I thought the 6630M was a weird choice on Apple's part since reusing an existing part like the 6490M or 6750M would have simplified the supply chain and OS support. The 6630M is basically a really low clock speed 6750M no doubt using parts that couldn't meet the spec of higher end products so perhaps ATI is providing them to Apple dirt cheep, otherwise I thought the obvious choice of discrete GPU for the Mac Mini would be the 6490M.

Apple is known to overmarket the capabilities of their GPUs, in that previously they labeled lower clocked mobile GPUs as desktop cards. Recently they've taken to correctly identifying the mobile GPU even on the desktop iMac. The funny thing is that Apple is now undermarketing the capabilities of their GPUs with the 6630M in the Mac Mini. The distinguishing feature of the 66xxM lineup is that they use cheaper DDR3 memory. Apple is actually outfitting the 6630M with GDDR5 which has double the bandwidth of DDR3 clock for clock, so performance should be better than what you find in other PCs using the 6630M.

#10 jackdawsson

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Posted 23 July 2011 - 05:46 AM

A few benchmarks for the HD 6630M, be it with inferior DDR3 VRAM compared to Apple's GDDR5:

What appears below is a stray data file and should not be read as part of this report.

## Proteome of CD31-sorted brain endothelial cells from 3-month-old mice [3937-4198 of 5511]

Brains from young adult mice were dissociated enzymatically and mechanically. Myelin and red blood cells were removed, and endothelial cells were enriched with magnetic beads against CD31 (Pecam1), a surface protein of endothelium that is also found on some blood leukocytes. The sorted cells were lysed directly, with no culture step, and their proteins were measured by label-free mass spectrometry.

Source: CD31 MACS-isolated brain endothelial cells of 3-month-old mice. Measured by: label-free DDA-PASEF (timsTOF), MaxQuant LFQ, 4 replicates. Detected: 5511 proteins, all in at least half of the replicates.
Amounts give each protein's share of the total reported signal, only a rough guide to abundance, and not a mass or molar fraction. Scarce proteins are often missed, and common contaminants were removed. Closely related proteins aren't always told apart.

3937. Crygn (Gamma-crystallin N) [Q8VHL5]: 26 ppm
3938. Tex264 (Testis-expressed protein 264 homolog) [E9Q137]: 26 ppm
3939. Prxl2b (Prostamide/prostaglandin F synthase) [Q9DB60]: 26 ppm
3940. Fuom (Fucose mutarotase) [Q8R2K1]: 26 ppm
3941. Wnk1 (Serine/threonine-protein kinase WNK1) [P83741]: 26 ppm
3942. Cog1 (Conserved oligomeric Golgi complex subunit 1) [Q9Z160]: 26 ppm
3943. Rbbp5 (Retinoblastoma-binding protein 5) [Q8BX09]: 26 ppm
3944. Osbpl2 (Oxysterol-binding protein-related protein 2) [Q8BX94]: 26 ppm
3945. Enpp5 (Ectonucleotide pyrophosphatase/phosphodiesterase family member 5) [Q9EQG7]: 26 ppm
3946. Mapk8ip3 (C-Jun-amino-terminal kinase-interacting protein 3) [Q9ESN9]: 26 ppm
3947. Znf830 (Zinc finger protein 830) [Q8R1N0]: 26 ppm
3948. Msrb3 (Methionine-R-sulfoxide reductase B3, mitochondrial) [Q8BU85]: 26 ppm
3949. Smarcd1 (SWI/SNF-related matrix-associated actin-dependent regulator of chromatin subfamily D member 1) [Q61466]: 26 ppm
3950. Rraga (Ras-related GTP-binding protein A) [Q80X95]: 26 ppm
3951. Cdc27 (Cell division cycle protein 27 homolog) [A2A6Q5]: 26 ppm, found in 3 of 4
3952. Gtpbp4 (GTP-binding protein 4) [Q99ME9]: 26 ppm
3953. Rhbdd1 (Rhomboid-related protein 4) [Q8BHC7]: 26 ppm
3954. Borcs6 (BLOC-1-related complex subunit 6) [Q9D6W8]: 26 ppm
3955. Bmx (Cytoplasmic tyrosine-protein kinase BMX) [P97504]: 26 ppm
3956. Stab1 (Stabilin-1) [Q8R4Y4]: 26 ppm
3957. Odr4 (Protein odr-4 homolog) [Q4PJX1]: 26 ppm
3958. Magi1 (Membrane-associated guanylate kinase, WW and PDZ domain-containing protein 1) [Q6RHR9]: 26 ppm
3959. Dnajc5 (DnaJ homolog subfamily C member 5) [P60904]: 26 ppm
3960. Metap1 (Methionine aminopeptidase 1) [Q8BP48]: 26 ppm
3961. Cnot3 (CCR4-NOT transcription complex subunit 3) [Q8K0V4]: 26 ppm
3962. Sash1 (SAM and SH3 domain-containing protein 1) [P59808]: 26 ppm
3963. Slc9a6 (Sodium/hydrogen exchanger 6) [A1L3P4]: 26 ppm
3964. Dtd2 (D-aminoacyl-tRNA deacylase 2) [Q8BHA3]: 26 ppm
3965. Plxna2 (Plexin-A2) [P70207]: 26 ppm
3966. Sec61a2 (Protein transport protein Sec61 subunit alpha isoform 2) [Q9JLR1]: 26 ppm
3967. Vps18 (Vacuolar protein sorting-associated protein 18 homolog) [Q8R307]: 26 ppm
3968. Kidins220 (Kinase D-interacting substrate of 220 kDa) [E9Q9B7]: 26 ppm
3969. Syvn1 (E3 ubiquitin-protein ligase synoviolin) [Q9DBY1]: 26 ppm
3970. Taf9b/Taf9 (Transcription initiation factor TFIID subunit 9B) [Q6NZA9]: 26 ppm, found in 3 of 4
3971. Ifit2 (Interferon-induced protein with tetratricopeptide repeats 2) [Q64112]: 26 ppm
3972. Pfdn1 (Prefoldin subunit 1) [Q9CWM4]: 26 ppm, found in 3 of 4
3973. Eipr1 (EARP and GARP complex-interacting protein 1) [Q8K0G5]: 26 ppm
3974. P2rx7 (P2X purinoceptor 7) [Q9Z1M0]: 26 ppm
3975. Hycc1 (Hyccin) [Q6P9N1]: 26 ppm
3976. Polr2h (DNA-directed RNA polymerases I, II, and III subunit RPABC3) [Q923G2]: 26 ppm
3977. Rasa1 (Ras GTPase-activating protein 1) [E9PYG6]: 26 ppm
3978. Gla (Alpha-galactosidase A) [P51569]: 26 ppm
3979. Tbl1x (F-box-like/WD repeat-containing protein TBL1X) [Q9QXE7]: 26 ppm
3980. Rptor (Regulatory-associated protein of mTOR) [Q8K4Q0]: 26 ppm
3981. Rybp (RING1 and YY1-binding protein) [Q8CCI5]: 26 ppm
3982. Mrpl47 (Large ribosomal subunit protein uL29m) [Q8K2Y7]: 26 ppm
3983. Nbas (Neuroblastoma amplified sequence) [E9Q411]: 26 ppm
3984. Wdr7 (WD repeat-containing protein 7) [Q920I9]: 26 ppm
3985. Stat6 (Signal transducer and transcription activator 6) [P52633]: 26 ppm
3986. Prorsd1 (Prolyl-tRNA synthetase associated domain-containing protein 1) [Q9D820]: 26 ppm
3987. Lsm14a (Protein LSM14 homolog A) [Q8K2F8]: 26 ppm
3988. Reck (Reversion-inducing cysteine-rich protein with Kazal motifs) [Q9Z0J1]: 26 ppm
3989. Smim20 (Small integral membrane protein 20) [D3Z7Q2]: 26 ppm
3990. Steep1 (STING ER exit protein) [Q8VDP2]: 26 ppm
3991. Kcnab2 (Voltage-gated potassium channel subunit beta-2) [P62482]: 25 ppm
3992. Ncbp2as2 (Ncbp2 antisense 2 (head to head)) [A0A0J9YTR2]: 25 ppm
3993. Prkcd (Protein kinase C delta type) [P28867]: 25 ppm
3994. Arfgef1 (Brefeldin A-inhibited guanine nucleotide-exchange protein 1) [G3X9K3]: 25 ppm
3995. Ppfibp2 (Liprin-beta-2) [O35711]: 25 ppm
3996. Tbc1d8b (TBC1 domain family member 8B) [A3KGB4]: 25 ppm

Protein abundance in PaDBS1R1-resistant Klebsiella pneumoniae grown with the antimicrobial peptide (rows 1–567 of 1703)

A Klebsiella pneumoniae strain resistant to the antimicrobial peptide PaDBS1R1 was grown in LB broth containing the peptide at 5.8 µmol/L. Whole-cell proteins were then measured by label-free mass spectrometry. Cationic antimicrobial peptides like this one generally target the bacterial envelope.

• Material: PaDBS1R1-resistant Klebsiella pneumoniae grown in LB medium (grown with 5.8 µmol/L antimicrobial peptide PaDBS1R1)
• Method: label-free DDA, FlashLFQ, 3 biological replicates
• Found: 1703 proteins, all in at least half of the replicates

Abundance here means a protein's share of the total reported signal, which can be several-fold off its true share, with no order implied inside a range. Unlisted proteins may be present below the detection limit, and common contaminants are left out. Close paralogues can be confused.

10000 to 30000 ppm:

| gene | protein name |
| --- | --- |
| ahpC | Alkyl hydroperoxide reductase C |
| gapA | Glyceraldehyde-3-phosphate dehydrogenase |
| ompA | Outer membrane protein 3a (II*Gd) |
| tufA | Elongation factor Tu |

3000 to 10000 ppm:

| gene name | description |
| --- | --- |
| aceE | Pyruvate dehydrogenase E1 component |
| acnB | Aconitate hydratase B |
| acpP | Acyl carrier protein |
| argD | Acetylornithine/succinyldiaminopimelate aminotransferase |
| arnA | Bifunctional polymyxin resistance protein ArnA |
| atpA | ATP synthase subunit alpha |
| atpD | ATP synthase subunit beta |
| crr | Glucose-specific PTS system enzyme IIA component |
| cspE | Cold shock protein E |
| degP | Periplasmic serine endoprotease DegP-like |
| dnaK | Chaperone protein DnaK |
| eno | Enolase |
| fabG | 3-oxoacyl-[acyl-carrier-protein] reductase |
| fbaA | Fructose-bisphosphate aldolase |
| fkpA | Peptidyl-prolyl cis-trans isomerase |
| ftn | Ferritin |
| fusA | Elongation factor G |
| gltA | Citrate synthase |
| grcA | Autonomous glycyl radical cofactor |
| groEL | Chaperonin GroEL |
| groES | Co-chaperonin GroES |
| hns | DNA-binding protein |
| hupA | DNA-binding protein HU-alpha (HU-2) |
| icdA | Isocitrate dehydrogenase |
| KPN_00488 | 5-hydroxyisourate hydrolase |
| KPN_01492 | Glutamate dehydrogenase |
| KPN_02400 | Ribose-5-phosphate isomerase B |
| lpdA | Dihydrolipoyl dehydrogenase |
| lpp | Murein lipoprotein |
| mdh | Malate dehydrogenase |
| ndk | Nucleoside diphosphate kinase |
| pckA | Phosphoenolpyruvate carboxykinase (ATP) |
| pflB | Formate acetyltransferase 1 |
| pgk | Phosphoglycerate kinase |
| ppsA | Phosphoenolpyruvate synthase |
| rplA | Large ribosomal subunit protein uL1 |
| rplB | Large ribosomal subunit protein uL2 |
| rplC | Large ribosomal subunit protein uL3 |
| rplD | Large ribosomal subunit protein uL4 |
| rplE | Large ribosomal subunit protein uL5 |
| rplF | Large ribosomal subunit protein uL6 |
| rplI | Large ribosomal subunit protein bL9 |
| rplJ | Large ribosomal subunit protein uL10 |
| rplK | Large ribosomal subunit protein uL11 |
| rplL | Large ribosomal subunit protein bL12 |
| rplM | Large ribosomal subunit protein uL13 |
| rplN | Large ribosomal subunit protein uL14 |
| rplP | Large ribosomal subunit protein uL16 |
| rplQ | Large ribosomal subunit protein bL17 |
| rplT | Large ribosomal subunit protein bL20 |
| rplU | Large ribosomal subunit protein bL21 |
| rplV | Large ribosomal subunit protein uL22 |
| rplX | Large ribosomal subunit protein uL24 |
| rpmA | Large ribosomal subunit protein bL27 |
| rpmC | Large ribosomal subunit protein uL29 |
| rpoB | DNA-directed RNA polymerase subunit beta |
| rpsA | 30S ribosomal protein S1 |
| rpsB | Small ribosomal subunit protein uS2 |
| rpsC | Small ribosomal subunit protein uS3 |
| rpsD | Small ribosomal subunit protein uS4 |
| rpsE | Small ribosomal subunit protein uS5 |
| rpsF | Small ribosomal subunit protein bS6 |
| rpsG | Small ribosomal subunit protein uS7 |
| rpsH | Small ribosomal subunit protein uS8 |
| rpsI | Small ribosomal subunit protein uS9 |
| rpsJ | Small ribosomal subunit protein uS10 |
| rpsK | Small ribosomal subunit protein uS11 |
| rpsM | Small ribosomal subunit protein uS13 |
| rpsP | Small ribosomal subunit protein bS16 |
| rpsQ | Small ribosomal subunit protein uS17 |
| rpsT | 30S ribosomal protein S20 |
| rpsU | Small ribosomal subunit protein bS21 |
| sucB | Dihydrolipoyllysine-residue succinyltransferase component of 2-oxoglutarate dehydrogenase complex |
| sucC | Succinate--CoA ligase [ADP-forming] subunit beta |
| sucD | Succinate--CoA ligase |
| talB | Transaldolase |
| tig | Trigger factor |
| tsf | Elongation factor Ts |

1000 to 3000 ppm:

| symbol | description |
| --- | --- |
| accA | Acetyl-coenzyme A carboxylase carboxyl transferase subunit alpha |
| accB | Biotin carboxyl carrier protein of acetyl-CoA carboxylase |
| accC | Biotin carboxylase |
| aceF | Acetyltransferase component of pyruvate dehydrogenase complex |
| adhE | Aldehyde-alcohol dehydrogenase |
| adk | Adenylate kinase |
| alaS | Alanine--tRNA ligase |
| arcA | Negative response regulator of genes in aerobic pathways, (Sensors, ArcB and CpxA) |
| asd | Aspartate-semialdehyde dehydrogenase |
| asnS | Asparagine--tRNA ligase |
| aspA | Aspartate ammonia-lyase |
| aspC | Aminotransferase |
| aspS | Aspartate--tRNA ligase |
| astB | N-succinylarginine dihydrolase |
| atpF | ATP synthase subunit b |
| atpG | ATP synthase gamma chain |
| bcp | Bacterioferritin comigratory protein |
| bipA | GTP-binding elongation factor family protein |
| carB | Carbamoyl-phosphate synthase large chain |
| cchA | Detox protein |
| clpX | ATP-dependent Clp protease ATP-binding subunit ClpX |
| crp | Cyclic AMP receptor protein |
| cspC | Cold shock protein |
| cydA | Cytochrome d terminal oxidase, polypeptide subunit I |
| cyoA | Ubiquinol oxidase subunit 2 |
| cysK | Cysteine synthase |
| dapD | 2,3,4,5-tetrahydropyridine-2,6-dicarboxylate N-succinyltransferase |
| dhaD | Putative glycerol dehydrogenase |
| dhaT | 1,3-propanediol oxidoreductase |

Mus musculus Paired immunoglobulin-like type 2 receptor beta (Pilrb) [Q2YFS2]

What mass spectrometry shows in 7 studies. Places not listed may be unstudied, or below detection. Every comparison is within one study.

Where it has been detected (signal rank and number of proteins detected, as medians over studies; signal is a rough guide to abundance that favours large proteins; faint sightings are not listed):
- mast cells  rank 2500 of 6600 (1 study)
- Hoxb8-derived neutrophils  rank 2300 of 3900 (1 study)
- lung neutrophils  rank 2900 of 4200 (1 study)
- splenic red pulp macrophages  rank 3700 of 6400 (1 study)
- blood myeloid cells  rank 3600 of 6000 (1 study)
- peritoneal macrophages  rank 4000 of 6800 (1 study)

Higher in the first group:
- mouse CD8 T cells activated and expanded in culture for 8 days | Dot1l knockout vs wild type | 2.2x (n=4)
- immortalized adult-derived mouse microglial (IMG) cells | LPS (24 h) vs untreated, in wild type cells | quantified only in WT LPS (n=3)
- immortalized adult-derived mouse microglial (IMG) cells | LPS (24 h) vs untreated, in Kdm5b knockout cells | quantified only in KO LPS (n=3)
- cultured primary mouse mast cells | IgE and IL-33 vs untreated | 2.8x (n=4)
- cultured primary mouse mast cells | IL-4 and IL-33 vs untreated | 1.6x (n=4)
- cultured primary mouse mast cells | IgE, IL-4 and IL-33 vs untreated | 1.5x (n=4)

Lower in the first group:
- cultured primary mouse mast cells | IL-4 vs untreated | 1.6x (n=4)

AMD Radeon HD 6630M benchmarks

Going further to answering my own question above, FWIW, Tom's hardware recommends GPU upgrades being at least 3 tiers higher than ones previous card.  In their Radeon list, my 20" iMac's HD 2600 Pro with 256 DDR2 VRAM is in the 17th tier. Though the HD 6630 doesn't appear, its near equivalent the HD 5650 is in 10th tier:

Graphics Card Hierarchy Chart

Compared with my previous 20" iMac's gaming ability (mostly strategy gaming like TW, AOE3, C&C, etc.) & as others have kindly pointed out, all suggests that the new Mini's HD 6630M will be no slouch at most gaming, bar the most GPU-intensive stuff.  Certainly a contender for me if I decide to keep all my disk-based Mac games. Many still only played on medium-skill levels, so replay value at higher skill levels will be there for ages yet.